Indian Independence Movement
The Indian Independence Movement was started in 1857, however it did not gain large traction until the main figure head that truly led to India’s independence joined; Mahatma Gandhi and post-World War II happened. He was recruited by, at the time one of the leaders of the Indian National Congress (INC) Gopal Krishna Gokhale which asked Gandhi in 1915 to lead the movement that would lead to India’s independence. In December during the year 1929, the INC officially announced it will start a movement to eradicate Britain’s rule over the country; which they were successful to complete in 1947.
A strong leading force for Indian’s wanting to break free from Britain’s grasp was the ever-rising wave of nationalism. In the beginning upper class Indians enjoyed the fact that Britain wanted to rule India. This meant that with the help of the British these upper class were able to learn English, go to good schools, and rule the lower-class Indians for exchange in helping the British take control of the country. However, once “rich” India saw that the British were starting to become an unwanted guest in India they decided to start movements, albeit unsuccessful, to expunge British control.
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India, outside of Britain itself, did not have many opposing conflicts in terms of gaining independence from outside forces. The main conflict that did not allow India to unite and win their independence were the constant quarrels within the society itself; mainly being religious. The Muslims and Hindu Indians did not like each other, and their time and efforts were too busy fighting one another and deciding what India’s religion should truly be. Because of this conflict it was relatively easy for Britain to come in and persuade upper class from both sides to allow them their control over India as a whole.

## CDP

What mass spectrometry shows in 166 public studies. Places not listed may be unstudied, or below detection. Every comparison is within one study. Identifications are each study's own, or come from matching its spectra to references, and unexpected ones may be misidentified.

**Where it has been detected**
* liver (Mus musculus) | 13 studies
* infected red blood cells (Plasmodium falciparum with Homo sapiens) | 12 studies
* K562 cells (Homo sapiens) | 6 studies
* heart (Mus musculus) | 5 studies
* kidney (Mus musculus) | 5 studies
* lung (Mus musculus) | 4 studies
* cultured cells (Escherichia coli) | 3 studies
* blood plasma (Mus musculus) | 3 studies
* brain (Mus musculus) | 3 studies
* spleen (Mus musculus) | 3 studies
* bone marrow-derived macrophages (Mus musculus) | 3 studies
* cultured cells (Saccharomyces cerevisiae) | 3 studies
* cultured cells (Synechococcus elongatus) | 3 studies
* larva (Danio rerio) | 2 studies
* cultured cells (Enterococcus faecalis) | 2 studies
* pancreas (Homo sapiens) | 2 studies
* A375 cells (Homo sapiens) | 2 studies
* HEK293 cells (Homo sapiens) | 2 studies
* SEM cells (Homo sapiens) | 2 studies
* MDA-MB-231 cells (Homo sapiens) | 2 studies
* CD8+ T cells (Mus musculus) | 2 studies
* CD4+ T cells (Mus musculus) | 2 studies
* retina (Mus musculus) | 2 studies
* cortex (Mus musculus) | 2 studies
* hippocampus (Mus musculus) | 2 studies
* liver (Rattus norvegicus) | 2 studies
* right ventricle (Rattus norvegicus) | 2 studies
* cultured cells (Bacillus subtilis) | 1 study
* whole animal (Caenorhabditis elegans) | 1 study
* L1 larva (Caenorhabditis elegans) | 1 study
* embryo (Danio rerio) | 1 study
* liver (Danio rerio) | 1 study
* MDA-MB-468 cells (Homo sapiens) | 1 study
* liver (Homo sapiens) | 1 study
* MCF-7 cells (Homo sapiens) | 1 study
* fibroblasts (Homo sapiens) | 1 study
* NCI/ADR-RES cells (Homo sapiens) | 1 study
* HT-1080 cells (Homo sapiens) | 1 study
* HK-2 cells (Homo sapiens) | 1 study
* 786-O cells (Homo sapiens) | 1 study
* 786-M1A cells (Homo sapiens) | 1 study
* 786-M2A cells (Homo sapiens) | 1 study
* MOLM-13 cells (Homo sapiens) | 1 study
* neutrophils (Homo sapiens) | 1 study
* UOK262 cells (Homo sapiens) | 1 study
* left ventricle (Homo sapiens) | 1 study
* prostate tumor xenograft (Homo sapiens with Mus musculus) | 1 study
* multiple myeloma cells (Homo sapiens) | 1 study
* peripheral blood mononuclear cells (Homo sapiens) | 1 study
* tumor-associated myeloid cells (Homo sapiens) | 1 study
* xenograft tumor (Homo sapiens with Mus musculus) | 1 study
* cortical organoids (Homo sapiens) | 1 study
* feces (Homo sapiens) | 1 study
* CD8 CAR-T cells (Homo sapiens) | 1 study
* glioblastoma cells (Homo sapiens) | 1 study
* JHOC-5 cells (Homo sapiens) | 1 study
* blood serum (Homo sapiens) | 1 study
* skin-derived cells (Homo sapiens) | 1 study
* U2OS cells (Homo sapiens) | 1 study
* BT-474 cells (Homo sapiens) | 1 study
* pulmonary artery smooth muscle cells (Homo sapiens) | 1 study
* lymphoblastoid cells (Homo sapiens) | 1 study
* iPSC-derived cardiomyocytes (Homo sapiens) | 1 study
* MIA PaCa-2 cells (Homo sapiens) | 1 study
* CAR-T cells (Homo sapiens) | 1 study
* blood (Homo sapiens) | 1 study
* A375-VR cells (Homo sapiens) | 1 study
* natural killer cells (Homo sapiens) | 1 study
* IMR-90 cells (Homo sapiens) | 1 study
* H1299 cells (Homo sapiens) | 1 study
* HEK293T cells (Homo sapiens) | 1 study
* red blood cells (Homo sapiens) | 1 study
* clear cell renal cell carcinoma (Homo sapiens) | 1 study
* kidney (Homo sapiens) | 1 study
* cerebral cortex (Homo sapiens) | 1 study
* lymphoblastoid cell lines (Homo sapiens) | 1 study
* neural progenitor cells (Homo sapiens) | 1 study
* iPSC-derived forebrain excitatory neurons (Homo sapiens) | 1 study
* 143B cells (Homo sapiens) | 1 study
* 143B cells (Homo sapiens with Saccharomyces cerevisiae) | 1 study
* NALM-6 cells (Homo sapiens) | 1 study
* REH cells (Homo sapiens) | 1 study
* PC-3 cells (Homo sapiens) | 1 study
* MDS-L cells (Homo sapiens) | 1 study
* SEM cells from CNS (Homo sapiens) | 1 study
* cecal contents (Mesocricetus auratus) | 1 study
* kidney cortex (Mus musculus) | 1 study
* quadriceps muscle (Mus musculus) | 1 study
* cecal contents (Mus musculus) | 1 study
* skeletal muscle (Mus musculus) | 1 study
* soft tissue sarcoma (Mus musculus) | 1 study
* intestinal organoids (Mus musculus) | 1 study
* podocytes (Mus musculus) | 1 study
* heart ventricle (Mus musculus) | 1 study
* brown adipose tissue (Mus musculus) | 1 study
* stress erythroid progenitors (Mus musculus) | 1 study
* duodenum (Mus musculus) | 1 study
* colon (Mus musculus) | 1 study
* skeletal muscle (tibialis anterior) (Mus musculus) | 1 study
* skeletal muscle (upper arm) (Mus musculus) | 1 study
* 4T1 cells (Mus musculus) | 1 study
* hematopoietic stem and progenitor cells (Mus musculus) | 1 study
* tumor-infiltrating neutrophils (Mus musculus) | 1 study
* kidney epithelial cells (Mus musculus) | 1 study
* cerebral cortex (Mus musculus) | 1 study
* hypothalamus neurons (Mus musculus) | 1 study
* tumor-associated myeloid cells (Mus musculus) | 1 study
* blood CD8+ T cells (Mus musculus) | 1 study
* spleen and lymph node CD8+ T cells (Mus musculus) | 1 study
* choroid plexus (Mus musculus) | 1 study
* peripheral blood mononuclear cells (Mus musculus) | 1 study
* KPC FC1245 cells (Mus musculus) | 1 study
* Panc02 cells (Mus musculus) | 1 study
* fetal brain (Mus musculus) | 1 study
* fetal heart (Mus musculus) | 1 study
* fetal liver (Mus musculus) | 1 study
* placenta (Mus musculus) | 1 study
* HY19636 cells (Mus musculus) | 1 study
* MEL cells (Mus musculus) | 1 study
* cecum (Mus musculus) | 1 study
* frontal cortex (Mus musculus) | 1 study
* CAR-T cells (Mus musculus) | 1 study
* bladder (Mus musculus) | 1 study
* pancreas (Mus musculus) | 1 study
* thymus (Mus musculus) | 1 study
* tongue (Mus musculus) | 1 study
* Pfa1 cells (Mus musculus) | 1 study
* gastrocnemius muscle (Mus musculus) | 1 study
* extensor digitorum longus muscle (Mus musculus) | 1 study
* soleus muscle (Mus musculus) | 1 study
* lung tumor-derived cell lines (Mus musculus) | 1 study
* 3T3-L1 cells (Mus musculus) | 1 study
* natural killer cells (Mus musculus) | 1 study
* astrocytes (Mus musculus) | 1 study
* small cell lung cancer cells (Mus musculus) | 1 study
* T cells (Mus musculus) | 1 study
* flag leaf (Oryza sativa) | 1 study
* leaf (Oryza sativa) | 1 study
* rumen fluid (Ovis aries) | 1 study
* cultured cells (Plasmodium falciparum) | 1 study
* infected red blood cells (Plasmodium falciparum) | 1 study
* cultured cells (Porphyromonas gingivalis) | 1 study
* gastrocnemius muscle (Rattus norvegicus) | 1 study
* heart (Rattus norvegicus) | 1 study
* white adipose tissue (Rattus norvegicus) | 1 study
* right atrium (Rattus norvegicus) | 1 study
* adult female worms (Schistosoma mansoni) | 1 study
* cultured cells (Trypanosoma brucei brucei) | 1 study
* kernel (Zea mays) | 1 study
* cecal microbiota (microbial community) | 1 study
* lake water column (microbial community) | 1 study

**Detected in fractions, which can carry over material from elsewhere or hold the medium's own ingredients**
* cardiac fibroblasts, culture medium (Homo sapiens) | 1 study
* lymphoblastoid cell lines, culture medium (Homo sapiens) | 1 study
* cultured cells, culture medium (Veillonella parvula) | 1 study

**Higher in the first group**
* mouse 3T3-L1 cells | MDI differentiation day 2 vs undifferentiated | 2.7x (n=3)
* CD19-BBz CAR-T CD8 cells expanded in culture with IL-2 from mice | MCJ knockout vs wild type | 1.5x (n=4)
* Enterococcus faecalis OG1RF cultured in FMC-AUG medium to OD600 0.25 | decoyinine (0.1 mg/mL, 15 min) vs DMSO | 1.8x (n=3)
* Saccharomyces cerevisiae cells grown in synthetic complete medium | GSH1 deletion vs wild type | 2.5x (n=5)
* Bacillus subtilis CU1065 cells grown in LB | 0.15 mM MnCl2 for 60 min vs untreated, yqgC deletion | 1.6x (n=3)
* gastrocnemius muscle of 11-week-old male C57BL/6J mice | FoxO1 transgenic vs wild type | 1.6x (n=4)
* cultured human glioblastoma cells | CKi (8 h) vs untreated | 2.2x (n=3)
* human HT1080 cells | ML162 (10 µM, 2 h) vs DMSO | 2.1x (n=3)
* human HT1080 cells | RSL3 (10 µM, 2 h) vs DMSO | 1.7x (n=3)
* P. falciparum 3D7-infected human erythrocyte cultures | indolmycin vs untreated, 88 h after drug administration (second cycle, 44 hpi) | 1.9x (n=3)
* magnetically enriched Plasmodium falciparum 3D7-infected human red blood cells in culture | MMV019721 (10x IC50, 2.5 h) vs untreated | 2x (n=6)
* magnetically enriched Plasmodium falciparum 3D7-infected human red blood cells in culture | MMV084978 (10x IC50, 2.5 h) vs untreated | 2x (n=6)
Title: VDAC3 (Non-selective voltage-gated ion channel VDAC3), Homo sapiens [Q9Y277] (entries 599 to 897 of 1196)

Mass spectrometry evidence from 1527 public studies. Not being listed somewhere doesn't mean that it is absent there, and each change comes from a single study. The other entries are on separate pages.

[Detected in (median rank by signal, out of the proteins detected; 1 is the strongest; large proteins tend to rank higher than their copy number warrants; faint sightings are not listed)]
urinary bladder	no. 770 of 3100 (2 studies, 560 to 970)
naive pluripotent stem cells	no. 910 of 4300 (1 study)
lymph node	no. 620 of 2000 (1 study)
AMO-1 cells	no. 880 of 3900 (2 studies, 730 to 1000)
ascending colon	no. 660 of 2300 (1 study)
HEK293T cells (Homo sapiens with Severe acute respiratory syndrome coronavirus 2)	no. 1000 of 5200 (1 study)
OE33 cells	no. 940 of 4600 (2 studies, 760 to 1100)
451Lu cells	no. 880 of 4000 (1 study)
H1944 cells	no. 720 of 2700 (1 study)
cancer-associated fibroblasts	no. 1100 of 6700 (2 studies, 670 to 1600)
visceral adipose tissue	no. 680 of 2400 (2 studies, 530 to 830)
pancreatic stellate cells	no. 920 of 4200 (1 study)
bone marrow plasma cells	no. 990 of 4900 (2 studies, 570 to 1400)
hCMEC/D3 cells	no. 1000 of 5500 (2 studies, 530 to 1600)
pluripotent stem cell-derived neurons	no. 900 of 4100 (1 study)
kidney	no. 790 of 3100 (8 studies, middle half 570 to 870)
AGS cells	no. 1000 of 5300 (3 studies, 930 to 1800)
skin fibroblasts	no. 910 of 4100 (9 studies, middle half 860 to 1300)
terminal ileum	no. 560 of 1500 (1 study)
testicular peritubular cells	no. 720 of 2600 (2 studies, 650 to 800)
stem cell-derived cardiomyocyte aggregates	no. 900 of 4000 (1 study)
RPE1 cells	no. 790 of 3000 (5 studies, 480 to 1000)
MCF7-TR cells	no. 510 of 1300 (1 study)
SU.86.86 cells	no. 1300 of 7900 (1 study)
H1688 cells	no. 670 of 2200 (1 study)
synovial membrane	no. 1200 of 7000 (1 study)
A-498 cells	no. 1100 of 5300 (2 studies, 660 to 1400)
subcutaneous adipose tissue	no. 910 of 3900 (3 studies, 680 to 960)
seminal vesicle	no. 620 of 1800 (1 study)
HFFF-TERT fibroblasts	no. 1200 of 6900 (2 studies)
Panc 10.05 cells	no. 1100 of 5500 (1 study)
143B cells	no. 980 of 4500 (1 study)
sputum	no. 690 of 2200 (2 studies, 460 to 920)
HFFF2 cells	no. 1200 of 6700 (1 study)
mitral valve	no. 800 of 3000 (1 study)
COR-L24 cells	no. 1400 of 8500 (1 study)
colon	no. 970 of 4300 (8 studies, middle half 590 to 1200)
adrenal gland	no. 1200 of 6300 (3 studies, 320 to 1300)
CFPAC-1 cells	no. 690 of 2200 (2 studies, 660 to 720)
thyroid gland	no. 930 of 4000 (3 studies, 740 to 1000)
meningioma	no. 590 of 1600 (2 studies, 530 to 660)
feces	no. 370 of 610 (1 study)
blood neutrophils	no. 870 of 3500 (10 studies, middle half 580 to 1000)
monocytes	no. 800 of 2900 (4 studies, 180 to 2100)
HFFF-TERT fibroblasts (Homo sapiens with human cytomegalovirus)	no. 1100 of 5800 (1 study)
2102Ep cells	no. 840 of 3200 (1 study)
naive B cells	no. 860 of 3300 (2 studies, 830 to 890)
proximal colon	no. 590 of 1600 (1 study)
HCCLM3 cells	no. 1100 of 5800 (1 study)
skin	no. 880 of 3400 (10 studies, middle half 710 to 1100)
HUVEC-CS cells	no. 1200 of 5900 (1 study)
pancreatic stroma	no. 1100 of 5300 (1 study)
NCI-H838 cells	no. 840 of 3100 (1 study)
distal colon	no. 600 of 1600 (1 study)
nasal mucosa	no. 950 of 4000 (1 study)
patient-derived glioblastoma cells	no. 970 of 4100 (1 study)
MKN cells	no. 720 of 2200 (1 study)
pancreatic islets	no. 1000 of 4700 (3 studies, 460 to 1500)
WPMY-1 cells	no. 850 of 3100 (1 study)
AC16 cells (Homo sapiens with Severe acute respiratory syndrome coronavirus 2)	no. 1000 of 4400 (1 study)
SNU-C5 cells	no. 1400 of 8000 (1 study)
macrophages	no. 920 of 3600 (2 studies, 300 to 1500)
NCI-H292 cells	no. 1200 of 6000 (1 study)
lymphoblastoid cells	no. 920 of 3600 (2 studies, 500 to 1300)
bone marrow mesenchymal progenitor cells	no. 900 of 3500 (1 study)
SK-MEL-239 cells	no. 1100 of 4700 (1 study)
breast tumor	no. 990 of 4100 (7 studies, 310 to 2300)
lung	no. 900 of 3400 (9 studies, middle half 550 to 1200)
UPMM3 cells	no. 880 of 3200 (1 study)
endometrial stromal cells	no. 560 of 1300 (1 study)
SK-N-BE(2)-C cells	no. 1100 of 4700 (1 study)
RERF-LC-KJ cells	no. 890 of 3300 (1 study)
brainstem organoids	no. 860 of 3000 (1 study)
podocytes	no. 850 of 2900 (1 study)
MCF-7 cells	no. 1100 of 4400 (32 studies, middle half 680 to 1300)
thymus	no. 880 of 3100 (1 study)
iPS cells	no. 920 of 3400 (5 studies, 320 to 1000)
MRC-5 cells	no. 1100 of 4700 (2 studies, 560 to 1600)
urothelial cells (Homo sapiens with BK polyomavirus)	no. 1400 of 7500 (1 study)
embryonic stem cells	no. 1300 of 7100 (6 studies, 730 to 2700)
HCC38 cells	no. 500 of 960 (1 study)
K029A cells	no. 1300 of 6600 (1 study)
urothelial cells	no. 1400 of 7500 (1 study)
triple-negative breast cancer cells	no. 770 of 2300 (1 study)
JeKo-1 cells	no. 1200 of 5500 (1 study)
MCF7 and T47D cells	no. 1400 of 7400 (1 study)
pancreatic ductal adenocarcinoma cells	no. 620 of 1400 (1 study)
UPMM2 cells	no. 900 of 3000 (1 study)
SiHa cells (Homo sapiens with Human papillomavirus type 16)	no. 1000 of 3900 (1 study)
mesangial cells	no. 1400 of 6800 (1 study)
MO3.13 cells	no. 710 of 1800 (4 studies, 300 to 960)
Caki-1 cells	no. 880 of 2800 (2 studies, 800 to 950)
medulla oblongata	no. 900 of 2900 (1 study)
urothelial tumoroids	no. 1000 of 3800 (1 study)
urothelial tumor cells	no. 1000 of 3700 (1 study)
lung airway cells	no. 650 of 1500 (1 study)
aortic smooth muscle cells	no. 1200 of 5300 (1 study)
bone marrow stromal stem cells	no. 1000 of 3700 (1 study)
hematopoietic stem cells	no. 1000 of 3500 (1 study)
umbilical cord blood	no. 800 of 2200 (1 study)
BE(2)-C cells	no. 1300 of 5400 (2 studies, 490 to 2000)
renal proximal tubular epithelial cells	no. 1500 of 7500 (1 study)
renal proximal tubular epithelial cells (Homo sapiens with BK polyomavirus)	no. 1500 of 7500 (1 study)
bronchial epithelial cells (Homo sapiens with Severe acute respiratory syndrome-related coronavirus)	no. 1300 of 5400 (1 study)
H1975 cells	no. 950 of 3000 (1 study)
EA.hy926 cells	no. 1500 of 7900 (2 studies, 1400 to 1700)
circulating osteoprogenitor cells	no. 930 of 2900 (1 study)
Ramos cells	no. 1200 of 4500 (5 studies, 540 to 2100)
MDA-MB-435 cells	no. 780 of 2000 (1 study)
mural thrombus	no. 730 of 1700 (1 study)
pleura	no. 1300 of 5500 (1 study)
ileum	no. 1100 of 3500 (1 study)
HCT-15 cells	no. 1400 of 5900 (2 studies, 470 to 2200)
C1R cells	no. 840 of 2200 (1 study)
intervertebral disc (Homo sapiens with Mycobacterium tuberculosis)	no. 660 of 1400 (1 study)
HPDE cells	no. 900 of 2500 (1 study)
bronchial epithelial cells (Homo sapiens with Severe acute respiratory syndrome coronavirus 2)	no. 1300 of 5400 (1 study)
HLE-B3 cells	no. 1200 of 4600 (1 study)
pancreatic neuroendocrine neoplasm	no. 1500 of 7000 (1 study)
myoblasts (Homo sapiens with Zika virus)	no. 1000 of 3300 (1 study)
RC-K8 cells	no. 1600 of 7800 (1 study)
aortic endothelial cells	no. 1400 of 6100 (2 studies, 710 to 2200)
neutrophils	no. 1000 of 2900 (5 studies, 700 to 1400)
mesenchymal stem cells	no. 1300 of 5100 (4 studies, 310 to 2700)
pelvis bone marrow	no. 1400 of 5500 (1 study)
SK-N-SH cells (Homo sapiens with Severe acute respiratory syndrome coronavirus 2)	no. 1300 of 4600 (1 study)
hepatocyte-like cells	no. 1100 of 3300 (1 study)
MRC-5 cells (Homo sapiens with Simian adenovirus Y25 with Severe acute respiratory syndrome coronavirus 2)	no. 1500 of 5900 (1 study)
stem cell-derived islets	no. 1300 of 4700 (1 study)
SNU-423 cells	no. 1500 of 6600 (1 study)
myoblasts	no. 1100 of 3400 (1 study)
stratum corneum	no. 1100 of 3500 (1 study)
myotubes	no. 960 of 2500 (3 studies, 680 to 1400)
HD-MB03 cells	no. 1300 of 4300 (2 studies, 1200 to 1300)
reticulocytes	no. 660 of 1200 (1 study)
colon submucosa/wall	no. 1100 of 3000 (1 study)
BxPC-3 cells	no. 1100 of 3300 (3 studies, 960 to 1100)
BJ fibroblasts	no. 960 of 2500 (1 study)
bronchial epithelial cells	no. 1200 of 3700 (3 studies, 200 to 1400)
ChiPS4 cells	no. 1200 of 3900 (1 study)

They say timing and luck plays a large role in outcomes of important historic events. India’s independence was largely due to the fact of Britain’s attitude towards controlling India post World War II. There is a misconception that Gandhi was the sole reason India gained their independence, however this could not be far from the truth. In fact, scholarly articles have stated if it were not for Britain’s self-debilitating events that led the Labour Party, which supported Indian self-rule and won the election in 1945, they would still have grasps on India. This is not to say we should throw away Gandhi’s efforts in independence, however the true cause of India’s independence is mainly due to the fact that Britain’s new party had views different than the party before it and essentially granted India their independence.
This case study reveals how the conflicts within Britain and their devastation post WWII affected their grasp on India and possibly other countries as well. Prior to doing this case study I was always taught how India gained their independence because of Gandhi, although it was really because of post war Britain, their new political ideologies, and their views on power because of the shift to the Labour Party in 1945.